- 5-Axis SteadyShot INSIDE Stabilization
- Built-In Wi-Fi with NFC
- 4D FOCUS with 425 Phase-Detect Points
- Up to 11 fps Shooting and ISO 51200
When it comes to saving weight, mirrorless is king. If you’re looking for the best image quality, but also the most lightweight setup, I recommend checking out Sony’s A6500. Although the sensor is APS-C, this camera is packed with features and offers excellent image quality. Many call it Sony’s best crop sensor body. The Sony A6500 includes built-in stabilization, a touch-screen, a fast buffer rate, and great dynamic range. The biggest thing might be the stabilization system. It’s good enough to consider leaving the tripod at home, which would save you even more weight.
For the Beginner
Canon EOS Rebel T6 – $449 with 18-55mm lens
- 18MP APS-C CMOS Sensor
- DIGIC 4+ Image Processor
- 0″ 920k-Dot LCD Monitor
- Full HD 1080p Video Recording at 30 fps
- 9-Point AF with Center Cross-Type Point
- Extended ISO 12800, 3 fps Shooting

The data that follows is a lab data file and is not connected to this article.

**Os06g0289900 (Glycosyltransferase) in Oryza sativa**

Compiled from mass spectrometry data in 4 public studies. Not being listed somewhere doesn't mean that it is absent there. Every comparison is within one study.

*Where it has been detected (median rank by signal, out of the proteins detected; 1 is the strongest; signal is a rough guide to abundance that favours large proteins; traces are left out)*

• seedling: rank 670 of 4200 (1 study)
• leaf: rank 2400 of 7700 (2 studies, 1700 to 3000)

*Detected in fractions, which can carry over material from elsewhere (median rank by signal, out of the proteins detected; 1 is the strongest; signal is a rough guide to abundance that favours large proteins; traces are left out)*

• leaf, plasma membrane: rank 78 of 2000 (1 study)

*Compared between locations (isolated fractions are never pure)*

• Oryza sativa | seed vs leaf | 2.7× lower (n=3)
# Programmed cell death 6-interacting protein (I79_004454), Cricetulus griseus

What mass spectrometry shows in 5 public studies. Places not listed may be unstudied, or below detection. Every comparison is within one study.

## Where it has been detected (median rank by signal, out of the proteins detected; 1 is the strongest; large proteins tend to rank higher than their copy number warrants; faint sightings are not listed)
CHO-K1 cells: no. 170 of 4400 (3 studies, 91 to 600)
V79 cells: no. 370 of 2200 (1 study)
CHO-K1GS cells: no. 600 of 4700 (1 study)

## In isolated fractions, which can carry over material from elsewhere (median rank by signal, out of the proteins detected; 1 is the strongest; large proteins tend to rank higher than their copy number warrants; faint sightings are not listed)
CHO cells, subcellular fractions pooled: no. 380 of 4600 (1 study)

- Built-In Wi-Fi with NFC
As a beginner, you need to start your photography journey somehow. That means purchasing a camera, learning the ropes, and learning what features are important to you as your hobby grows. The Canon EOS Rebel T6 is a great choice if you find yourself in that position. It doesn’t have all the bells and whistles; it’s rather limited in a feature-sense, as many entry level cameras are. But, the T6 offers consistent image quality and enough functionality that will allow you to progress from beginner to intermediate. For $449, you get a 18 megapixel sensor, a 9-point AF system, WiFi capabilities, and a kit lens, that’s a great deal.
For the Photographer Looking Something Different
Pentax K-1 – $1999
- 4MP Full-Frame CMOS Sensor
- PRIME IV Image Processor
- 2″ Cross-Tilt LCD Monitor